Forum for gays just a click away
Updated: 2013-12-01 06:49
By Zhihua (China Daily)
Ma Baoli and his team have been educating people on disease prevention and control, especially on HIV and AIDS, via online and offline activities. Photo Provided to China Daily
In 2009, the team decided to move it to Beijing because they believed the capital might be more tolerant.
Their decision proved to be right.
When they applied for the complicated government documents to get permission to run the website, a woman official told them it was great that they ran a website for gay people, as long as they were careful not to violate laws.
"I felt very encouraged," Ma says.
"The fact is, with the government and public's increasing understanding and tolerance of gay people, our lives are less in darkness, and we are able to receive kindness from society to some extent."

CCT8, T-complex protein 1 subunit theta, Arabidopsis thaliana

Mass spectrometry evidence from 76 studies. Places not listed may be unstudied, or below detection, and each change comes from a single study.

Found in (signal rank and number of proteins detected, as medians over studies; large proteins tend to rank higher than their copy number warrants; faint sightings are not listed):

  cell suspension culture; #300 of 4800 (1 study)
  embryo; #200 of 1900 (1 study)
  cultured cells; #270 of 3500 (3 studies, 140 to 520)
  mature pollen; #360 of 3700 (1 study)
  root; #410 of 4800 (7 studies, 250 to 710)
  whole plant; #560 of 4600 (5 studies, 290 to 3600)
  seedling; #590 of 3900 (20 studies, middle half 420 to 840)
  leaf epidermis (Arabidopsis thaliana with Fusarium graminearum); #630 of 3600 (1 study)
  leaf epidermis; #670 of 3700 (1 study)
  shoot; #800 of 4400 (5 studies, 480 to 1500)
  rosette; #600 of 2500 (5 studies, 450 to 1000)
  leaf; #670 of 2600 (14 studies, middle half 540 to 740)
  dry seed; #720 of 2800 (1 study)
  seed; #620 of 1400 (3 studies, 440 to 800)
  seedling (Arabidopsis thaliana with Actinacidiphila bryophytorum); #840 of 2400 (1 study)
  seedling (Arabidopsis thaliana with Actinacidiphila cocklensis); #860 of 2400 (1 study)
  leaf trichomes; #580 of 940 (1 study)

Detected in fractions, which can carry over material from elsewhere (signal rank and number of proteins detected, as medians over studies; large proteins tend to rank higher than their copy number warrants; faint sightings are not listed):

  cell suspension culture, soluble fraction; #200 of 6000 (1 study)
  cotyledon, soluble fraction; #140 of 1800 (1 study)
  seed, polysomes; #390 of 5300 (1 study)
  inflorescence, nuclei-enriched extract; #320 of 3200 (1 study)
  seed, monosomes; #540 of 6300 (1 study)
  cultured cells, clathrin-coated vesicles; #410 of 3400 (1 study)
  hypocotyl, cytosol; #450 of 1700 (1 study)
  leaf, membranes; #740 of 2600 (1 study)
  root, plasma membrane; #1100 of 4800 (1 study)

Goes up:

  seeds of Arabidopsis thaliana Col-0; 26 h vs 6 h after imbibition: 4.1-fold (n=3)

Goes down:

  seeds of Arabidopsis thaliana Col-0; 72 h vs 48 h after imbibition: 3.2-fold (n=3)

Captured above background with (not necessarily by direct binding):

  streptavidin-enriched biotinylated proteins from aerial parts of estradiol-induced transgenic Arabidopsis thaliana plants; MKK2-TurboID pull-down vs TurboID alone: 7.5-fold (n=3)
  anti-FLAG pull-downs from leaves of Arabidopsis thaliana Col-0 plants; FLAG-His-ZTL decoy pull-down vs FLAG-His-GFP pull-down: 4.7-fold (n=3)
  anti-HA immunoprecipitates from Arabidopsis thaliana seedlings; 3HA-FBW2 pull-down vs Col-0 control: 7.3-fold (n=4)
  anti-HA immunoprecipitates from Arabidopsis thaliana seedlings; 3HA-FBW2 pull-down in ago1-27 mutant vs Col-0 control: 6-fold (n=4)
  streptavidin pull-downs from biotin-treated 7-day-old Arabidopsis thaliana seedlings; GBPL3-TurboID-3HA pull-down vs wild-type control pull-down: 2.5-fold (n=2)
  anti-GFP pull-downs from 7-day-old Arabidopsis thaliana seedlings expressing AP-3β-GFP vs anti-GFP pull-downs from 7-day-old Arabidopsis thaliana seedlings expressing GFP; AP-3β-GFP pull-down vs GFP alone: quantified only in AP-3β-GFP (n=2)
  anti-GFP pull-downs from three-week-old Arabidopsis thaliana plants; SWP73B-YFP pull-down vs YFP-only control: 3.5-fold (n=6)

The website is growing fast and has branch sites.
It now provides not only worldwide news on gay rights but also dating and leisure content to millions of registered users and visitors.
Since 2007, it has been cooperating with government and other nongovernmental organizations to educate people about disease prevention and control, especially of HIV/AIDS.
Ma's office also serves as a free HIV/AIDS-testing station, under a program run by Chinese health authorities.
In late 2012, the team launched the app Blued, which was a big success that quickly attracted investors.
On Nov 26, 2012, before World AIDS Day on Dec 1, then vice-premier Li Keqiang (now the premier) met with Ma and heads of other 11 grassroots organizations to commend their efforts to enable everyone to live with dignity.
However, Ma lost his job as a policeman that year because of the exposure of his identity in the media.
"I just hope all gay people in China can be happy and enjoy life with support from people around them," he says.